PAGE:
After her marriage was dissolved, Karen moved from Jacksonville, Florida to Miami. She kept a loaded gun in her Miami apartment, explaining it was for self-protection because there had been a large number of robberies in the area. A neighbor in Miami testified that Karen smoked marijuana on occasion in her apartment, but she denied this.

Mrs. Eaton took the children back to Wheeling in February 1974, and returned to Jacksonville with the children in May 1974 when the marriage was dissolved. Karen visited with her children for 1 day, and Mrs. Eaton then flew back to Wheeling with the children, who never again returned 1974 visit with them until the latter part of 1974 was two letters she wrote. She testified that it was her understanding at the time of the marriage dissolution that her husband would remain in Florida with the children.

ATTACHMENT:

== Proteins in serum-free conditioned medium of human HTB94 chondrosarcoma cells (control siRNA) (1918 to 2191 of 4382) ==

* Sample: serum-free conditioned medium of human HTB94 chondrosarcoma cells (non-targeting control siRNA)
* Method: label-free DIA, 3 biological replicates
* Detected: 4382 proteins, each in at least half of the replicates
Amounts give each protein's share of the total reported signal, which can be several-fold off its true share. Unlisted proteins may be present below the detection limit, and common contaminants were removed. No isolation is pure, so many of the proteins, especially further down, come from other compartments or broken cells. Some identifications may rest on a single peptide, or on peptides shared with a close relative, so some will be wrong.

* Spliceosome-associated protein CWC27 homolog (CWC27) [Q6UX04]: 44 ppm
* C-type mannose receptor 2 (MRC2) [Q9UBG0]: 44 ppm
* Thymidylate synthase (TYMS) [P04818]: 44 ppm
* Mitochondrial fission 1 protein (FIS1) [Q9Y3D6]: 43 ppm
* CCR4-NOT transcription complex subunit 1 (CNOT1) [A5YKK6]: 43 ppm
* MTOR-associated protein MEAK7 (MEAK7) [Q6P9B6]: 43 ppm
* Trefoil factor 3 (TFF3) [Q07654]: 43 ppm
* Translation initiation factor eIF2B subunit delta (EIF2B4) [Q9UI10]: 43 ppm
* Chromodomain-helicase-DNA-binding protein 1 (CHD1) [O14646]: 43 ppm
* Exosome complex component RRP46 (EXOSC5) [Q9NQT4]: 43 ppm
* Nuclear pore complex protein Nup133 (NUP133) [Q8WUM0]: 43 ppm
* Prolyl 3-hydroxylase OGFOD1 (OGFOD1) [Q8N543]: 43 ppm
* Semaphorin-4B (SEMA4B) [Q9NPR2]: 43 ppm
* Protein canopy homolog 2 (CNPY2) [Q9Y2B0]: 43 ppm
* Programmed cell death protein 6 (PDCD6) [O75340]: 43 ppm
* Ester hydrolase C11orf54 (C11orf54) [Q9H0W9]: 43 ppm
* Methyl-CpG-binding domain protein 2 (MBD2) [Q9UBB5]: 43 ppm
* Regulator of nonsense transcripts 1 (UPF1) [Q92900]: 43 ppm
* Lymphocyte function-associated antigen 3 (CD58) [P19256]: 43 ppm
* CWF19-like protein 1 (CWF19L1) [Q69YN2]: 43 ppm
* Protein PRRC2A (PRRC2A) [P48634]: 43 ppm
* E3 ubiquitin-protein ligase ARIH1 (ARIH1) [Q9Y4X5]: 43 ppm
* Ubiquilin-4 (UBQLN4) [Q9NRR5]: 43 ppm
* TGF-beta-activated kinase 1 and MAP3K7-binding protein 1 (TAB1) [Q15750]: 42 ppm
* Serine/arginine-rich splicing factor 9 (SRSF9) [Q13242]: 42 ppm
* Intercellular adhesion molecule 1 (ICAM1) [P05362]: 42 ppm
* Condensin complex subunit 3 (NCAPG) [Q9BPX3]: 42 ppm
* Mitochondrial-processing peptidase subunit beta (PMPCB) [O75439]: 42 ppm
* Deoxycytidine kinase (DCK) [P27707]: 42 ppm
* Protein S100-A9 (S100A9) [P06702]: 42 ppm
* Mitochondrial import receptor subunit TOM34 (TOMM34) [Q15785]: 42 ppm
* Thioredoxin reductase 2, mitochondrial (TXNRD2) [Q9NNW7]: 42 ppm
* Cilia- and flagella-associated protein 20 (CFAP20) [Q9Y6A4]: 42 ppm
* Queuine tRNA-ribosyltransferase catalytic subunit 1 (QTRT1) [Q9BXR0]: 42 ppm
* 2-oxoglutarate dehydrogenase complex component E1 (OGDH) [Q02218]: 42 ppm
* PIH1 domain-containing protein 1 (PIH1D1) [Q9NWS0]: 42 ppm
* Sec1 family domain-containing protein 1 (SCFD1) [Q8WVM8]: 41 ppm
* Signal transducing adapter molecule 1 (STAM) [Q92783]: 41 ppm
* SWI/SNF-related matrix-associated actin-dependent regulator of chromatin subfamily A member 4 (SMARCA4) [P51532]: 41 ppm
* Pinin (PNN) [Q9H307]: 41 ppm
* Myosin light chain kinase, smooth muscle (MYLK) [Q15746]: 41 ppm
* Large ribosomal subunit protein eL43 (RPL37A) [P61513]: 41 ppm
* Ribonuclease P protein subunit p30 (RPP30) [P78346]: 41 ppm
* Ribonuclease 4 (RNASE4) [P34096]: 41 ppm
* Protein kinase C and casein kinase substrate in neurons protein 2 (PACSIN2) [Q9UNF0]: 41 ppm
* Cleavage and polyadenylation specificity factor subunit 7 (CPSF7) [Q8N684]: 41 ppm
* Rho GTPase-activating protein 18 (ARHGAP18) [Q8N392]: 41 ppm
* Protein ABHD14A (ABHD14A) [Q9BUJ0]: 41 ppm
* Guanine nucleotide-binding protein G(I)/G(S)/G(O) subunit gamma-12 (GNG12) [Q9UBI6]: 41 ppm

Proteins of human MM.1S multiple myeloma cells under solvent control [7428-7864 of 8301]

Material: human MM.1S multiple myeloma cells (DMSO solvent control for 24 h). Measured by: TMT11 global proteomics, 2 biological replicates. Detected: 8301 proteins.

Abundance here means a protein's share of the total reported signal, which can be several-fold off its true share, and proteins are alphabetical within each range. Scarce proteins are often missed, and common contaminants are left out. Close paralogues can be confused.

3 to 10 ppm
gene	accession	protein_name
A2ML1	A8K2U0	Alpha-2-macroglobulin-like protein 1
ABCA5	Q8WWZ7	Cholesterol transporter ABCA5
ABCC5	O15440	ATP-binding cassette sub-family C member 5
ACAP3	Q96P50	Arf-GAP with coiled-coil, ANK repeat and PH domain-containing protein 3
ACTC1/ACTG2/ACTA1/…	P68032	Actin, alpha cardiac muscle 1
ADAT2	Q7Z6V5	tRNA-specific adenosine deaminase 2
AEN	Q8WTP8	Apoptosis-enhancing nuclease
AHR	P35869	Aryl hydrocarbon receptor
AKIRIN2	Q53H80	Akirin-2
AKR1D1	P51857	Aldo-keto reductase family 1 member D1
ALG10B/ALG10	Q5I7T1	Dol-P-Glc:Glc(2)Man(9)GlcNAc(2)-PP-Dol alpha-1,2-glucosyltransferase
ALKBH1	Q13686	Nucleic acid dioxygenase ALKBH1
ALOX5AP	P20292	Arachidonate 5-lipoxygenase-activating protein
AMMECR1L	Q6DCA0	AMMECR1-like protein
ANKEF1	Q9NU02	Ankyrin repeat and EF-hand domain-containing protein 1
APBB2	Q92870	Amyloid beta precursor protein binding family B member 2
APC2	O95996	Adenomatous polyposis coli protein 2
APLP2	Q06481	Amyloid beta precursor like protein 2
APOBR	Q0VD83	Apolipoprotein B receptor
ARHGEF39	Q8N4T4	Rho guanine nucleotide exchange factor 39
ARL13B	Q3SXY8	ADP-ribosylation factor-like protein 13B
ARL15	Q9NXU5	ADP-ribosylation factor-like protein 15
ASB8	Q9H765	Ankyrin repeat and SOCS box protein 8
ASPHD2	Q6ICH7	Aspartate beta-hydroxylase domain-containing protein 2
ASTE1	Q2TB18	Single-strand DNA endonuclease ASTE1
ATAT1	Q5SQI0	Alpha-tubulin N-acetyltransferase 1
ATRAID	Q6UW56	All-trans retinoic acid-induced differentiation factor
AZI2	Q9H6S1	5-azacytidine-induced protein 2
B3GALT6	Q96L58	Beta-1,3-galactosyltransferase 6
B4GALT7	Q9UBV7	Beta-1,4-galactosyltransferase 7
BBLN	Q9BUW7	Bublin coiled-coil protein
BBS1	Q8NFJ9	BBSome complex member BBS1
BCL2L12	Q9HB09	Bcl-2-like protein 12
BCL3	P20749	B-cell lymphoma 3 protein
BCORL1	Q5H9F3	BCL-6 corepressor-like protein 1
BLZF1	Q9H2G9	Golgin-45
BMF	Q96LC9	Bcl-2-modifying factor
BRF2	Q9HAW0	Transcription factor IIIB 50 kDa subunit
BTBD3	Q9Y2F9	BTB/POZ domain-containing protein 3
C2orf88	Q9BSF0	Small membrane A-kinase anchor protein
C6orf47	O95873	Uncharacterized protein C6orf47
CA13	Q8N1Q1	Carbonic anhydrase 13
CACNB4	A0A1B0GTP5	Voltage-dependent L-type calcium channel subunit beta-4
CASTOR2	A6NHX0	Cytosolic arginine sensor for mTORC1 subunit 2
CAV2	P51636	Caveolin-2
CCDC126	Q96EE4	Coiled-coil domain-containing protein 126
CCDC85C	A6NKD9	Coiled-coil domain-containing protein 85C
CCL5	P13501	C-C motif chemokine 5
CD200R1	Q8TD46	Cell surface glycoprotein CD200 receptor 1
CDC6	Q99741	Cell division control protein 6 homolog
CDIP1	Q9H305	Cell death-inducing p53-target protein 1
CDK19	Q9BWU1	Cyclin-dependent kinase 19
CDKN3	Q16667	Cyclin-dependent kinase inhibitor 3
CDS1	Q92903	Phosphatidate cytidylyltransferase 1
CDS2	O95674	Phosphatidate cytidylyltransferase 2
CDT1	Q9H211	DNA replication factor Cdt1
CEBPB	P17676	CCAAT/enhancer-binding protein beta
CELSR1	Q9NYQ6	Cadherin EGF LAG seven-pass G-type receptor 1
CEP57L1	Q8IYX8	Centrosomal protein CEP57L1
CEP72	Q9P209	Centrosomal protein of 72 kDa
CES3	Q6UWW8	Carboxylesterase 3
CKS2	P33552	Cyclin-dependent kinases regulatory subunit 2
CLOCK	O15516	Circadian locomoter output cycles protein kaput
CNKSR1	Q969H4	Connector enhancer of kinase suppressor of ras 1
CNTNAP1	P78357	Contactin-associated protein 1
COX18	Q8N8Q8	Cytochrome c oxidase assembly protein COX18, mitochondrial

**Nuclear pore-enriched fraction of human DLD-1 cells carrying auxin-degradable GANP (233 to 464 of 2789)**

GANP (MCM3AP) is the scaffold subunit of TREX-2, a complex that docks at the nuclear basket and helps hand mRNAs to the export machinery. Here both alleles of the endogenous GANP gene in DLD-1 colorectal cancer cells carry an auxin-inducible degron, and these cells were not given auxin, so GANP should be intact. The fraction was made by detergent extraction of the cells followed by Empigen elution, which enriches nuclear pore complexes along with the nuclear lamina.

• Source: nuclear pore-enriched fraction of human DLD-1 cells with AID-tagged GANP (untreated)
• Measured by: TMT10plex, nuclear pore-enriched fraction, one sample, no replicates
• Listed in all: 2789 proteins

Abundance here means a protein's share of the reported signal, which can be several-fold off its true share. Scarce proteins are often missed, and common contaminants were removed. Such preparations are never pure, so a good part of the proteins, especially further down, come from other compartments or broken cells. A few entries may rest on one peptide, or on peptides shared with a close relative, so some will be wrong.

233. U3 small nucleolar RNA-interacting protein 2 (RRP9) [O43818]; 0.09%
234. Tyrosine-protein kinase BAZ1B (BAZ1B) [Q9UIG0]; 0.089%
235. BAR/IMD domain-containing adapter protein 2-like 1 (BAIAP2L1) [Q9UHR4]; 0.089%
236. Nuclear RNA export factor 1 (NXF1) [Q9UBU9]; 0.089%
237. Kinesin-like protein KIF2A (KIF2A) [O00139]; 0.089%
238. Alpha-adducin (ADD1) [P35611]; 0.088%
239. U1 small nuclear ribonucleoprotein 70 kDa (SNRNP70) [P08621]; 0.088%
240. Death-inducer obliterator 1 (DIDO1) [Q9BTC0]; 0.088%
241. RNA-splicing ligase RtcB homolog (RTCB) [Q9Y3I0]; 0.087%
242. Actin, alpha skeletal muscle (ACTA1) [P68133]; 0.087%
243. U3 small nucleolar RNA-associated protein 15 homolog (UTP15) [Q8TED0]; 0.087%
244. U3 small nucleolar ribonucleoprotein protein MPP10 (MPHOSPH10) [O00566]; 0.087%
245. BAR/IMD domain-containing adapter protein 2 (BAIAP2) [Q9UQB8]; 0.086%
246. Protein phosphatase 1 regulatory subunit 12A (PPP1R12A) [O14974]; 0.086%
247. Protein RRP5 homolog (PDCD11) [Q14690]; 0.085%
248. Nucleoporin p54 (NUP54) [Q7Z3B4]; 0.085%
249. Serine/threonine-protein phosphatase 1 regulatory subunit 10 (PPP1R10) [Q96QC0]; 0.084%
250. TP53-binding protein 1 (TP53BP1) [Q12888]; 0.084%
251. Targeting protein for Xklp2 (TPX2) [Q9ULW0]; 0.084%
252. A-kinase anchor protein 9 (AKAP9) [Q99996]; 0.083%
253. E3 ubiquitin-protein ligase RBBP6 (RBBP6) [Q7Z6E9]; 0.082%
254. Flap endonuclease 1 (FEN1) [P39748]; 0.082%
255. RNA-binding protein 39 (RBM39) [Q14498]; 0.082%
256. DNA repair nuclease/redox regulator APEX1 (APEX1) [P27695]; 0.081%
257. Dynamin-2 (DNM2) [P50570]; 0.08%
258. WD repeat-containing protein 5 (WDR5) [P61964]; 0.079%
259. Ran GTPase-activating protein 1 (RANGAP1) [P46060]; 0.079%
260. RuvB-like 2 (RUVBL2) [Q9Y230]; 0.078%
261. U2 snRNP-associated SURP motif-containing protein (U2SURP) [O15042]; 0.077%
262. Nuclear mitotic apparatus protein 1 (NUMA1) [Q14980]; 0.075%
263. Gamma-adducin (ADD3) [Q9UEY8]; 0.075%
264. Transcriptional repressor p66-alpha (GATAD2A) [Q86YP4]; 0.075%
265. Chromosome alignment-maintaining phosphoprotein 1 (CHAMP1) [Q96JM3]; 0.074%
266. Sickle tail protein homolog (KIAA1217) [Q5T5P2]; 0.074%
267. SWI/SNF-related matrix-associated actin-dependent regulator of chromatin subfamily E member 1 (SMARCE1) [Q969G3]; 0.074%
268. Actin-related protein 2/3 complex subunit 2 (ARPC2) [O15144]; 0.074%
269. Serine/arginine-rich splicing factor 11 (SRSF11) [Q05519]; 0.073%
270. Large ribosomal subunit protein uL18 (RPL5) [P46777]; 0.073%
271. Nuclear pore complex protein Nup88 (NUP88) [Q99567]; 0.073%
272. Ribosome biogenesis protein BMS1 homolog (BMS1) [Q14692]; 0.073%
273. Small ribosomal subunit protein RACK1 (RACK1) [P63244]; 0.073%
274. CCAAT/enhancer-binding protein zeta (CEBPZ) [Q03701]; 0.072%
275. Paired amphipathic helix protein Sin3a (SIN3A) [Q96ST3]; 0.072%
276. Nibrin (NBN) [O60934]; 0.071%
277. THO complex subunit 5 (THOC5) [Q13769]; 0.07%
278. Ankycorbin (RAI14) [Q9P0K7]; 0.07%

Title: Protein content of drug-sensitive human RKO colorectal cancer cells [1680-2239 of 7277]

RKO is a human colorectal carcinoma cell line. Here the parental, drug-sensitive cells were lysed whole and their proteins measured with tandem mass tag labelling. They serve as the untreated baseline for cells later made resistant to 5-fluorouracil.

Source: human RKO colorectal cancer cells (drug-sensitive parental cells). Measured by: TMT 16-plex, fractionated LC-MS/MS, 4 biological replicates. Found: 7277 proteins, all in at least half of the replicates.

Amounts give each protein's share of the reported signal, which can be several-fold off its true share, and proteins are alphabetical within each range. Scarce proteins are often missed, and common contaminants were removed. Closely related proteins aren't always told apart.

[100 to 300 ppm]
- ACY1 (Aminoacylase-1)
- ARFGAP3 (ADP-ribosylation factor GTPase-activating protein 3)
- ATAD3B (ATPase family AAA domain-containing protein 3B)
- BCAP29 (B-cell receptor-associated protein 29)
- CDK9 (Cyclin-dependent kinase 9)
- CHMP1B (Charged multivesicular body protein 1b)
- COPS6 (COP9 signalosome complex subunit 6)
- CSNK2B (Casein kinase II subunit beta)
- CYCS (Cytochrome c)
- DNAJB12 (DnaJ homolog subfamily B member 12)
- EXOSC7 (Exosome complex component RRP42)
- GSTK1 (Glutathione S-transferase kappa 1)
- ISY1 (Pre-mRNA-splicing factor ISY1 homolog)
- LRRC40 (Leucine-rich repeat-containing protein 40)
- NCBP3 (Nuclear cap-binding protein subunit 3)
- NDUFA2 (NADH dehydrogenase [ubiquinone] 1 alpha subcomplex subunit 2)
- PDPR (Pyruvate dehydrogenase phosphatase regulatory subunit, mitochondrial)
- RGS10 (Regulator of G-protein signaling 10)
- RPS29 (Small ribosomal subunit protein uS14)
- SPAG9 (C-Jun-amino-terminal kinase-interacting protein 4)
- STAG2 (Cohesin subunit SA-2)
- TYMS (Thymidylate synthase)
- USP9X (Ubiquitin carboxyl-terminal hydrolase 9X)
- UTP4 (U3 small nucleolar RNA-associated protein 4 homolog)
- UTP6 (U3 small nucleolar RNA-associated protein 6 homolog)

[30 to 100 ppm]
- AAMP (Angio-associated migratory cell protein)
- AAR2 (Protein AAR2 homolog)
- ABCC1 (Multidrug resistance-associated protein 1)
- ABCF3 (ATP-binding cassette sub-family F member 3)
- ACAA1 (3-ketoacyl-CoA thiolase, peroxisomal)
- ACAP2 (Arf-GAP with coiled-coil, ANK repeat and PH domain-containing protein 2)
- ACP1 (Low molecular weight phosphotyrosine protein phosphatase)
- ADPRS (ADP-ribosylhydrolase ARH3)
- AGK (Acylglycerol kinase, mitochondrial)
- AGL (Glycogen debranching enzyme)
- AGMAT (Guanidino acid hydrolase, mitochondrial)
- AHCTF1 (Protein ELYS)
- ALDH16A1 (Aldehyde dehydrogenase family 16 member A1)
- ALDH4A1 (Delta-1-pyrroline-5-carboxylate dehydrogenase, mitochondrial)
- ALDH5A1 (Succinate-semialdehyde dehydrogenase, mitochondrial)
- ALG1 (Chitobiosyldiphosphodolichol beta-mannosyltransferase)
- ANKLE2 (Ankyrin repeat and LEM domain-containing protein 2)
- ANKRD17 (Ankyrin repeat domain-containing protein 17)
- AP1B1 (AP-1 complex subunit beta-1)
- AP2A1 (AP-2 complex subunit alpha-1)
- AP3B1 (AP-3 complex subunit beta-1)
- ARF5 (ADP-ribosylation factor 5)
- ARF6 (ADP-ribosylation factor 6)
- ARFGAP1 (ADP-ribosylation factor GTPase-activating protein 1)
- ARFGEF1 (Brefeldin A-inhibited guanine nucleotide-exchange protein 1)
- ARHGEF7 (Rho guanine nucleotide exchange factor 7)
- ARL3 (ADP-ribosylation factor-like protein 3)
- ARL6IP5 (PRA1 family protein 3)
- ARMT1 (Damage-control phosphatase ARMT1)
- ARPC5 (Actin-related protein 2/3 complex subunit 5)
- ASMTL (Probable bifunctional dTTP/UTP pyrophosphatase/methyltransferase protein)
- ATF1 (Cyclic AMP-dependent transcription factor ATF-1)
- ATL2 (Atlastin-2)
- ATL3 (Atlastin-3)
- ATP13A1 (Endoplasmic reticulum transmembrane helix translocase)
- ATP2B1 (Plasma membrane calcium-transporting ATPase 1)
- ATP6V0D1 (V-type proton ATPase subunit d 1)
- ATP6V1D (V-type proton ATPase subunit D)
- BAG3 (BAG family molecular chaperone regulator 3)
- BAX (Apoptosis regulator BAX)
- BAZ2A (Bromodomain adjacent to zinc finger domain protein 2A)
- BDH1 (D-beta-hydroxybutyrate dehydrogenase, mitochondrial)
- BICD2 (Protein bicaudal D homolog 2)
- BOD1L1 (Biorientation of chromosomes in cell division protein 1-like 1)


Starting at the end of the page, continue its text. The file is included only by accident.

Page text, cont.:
Karen returned to Jacksonville from Miami in August 1974, and attempted to contact her former husband and children. She learned that their former home had been sold and that her husband and children no longer were living there. She wrote to her former husband in December 1974 inquiring about the children, and advising him she would call long distance to speak with her children. She called on Christmas Eve, 1974, but Mrs. Eaton, after berating Karen, hung up the phone without letting Karen speak with the children. Karen then consulted her attorney, who contacted her former husband's attorney. A few days later Karen made a second call, and was allowed to speak with her children. Karen sent her mother a check to use for purchasing Christmas presents for the children. Karen testified she tried to make monthly long distance calls to her children in 1975, and perhaps sent two letters to them. She flew to Wheeling in March 1975 to visit with her children. However, ...